It was, ironically, the death of my father that led me to organic gardening. Dad was an avid gardener and one of the last things he requested I do was plant - not vegetables - but “...flowers,” he said. “You need to plant a lot of flowers.”
Six months went by and one day in the dark of winter, struggling in my despair, I took myself to the library to find a way to fulfill his request. I hadn’t a clue how to plant anything. It was December, 2001, just three months after 9/11. I was six months into my grief. The country was depressed, I was depressed. Since I had no spare land to grow on, I leafed through some dated, black and white books on the topic of container gardening. They had long been gathering dust on the shelves. What caught my eye and sparked my interest though, that dismal December afternoon, were the books about growing vegetables. To me, these seemed to have a point. After all, you could eat vegetables. Containers and vegetables. I lugged a stack of books home.
Already “into” nutrition and healthy diet, I decided this would be an acceptable substitution for flowers and Dad would understand. I had to mail-order organic seeds, since none were readily available at the time. The High Mowing Seeds catalogue, when it arrived in the mail, was like Christmas for me. I ordered more varieties of tomatoes, eggplant, and peppers than made sense, then ordered about 15 more packets of other vegetable and herb seeds. I really just couldn’t limit myself. I also ordered warming pads for the seedlings, and any other contraptions that looked “necessary.” I was honestly like a kid in a candy store.
One day a friend familiar with farming came by and said “Do you know how much you’ve planted?! You’re going to have a jungle!” Someone else commented “You know - not everything comes "up." Certainly not all at once!”
And yet. I traveled three towns over to where I heard they stocked organic potting soil at a small eclectic gardening shop. Turned out I had to return many times, because by June, 2002 I had 120 pots on my deck! Every single plant “came up,” and it did seem, all at once. My organic container vegetable garden - in loving memory of my father - did, indeed, resemble a jungle some years. But never so much as that first year when it seemed the very heavens smiled down on me with grace and plenty.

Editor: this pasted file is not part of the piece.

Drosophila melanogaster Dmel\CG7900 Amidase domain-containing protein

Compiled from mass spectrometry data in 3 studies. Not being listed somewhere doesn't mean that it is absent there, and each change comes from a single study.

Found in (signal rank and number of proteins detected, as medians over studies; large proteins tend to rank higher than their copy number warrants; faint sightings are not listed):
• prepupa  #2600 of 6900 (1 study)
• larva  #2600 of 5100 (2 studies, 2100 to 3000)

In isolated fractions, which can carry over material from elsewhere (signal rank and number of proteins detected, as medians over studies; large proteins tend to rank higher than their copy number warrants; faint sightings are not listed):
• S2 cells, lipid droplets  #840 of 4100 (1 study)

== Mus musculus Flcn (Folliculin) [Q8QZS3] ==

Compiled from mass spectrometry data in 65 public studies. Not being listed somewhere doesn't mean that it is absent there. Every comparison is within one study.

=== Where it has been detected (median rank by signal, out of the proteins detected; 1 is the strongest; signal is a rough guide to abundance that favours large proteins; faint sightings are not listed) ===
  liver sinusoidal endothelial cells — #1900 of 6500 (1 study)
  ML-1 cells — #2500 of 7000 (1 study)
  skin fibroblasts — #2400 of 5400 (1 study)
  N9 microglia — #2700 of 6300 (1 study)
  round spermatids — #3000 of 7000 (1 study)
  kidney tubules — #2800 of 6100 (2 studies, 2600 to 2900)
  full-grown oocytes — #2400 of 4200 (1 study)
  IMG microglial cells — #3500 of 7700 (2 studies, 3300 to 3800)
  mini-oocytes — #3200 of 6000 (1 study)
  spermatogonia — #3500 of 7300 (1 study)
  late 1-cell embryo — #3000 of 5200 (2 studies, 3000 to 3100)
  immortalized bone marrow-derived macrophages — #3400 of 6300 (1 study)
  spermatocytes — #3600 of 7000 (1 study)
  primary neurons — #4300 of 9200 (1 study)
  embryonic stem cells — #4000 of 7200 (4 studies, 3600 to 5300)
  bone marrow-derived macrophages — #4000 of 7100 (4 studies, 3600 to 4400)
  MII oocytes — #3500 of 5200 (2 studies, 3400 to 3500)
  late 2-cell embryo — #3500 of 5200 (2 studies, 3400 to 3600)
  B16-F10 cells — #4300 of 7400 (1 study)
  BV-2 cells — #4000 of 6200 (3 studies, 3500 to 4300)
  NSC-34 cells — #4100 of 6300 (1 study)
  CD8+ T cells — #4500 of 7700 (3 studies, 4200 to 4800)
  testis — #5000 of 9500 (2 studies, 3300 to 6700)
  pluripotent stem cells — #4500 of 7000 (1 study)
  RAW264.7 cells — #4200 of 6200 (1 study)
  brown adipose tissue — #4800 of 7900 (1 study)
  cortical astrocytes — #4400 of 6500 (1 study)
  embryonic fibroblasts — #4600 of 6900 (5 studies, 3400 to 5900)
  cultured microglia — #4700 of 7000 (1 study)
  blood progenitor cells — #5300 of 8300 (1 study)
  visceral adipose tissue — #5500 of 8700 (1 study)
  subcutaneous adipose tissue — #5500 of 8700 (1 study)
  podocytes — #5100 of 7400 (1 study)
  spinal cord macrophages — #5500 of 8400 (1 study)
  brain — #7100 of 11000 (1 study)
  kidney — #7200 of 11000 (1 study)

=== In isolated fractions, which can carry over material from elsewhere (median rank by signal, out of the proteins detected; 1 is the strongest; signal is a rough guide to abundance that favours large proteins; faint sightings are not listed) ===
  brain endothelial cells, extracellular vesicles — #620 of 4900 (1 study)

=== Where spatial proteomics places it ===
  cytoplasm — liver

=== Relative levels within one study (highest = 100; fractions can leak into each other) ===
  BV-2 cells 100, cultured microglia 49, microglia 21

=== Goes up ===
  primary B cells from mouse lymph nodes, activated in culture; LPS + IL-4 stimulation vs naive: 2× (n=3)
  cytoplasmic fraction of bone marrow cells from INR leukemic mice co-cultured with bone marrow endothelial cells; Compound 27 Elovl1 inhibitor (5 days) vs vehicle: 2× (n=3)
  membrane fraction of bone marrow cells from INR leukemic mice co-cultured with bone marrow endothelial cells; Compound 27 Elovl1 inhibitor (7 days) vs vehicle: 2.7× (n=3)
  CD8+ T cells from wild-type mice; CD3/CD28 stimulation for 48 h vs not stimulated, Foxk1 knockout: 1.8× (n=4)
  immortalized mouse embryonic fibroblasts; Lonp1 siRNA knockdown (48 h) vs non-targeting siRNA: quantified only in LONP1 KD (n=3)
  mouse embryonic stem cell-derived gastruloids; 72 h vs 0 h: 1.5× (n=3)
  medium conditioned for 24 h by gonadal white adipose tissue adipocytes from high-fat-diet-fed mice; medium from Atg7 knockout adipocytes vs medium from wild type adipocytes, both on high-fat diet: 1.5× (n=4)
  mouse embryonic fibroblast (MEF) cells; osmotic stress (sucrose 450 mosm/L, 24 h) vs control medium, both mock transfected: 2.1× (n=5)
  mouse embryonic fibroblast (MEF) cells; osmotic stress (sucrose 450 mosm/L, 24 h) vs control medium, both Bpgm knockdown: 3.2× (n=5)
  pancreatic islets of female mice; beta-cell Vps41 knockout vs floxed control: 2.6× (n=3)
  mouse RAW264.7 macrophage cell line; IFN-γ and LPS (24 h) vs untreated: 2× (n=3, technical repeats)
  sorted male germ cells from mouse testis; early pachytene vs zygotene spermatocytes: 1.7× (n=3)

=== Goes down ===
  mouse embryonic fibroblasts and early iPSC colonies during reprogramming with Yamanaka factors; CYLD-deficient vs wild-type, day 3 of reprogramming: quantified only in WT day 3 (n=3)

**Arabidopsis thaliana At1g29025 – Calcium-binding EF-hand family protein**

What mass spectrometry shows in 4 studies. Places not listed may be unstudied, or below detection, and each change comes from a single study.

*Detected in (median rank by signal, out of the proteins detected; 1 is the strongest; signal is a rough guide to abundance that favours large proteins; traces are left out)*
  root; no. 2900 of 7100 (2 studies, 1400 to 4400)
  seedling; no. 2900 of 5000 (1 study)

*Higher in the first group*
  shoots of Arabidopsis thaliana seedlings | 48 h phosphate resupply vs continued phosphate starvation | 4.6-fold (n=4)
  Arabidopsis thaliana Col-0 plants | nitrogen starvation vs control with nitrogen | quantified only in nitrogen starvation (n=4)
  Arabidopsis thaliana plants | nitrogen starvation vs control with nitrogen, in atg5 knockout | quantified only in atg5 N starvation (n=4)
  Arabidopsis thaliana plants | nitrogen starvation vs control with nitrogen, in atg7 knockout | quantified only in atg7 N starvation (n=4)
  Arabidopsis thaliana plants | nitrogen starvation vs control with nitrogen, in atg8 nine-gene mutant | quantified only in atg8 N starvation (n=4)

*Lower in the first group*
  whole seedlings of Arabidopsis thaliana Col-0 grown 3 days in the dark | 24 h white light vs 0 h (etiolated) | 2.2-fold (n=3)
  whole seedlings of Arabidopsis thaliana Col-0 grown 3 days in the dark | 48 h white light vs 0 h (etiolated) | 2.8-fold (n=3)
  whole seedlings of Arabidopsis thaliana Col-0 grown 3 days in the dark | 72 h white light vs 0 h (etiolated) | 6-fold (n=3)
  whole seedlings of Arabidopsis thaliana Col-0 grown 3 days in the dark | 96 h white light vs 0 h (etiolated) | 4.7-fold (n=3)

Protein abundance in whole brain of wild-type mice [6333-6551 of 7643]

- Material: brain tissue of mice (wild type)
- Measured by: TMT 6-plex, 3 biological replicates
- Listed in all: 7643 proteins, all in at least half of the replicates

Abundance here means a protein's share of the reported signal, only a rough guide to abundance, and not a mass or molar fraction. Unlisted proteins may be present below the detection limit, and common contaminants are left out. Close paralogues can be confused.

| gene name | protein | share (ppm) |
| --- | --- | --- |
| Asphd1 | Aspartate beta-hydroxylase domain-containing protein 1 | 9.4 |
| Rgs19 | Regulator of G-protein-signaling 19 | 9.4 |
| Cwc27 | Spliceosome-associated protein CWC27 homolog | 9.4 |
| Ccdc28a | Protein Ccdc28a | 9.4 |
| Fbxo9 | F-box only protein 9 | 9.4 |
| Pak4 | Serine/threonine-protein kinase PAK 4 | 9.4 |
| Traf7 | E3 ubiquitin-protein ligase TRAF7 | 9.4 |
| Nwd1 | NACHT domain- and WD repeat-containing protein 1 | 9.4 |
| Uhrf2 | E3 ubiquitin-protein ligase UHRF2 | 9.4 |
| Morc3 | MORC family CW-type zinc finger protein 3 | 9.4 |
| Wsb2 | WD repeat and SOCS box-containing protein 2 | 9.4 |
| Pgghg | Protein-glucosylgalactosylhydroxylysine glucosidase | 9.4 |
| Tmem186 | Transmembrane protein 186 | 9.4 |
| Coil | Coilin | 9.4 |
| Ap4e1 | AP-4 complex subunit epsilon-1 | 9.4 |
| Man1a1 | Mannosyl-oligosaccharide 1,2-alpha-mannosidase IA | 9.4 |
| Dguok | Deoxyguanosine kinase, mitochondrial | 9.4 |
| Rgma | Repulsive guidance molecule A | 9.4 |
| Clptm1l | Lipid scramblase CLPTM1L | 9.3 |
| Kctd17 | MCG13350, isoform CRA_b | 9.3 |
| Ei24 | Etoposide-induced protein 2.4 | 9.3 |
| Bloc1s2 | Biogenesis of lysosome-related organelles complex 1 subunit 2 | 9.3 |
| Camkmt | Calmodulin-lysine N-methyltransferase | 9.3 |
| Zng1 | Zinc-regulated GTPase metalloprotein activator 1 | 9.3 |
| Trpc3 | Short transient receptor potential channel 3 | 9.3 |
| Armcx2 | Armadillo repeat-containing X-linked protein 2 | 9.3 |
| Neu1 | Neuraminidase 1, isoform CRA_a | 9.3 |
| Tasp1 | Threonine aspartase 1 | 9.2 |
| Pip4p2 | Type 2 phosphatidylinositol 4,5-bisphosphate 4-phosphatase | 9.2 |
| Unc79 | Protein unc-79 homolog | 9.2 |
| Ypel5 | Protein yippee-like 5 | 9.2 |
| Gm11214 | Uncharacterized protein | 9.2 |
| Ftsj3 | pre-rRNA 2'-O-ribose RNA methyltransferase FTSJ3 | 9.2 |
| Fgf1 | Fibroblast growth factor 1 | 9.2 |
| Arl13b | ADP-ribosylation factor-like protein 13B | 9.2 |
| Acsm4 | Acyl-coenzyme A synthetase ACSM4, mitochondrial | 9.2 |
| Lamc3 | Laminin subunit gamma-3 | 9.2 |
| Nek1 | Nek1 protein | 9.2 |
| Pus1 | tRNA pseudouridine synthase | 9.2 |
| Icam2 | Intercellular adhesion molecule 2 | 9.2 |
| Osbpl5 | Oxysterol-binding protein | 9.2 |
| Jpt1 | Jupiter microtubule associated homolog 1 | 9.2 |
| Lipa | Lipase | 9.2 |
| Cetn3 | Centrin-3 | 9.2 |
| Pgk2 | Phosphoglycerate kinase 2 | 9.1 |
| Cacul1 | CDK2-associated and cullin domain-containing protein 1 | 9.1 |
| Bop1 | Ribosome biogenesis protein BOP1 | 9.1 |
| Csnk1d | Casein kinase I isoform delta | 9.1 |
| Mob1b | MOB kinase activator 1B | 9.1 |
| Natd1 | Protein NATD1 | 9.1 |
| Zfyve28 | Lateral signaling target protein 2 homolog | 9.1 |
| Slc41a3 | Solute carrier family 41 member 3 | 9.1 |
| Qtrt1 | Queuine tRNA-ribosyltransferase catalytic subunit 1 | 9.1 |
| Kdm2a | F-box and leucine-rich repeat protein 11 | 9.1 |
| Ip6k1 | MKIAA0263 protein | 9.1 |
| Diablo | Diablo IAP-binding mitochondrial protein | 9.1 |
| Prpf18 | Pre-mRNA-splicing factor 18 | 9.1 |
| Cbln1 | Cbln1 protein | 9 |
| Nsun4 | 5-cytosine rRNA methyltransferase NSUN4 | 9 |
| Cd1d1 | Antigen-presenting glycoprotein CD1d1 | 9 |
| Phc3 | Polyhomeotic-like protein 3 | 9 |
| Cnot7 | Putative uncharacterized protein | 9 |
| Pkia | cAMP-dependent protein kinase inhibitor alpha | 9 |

I dragged a garden chair into my 14 x 14 deck “plot” - it had become my haven - and found real peace watching the vines and leaves develop into flowers and fruit. Before it was a fancy phrase, my family was eating “farm to table” - or deck to table, anyway - as the tomatoes and beans and peppers ripened on the vines. And as the years went by I began to see that I, too, was a seed - my father’s - that continued to live and grow.
It’s all good; gardening as a hobby has long been an American pastime and if folks garden organic, all the better. It’s one step closer to the goal of healthy “farm to table” I seek to educate on (you can’t get much more “local” than your own backyard!), it fosters a kinship with the earth (or the container - close enough!), it’s an outdoor activity (all that digging and hauling), and for many of us - like me - watching a living thing grow and thrive can be a path to spiritual healing.
Thank you, Dad.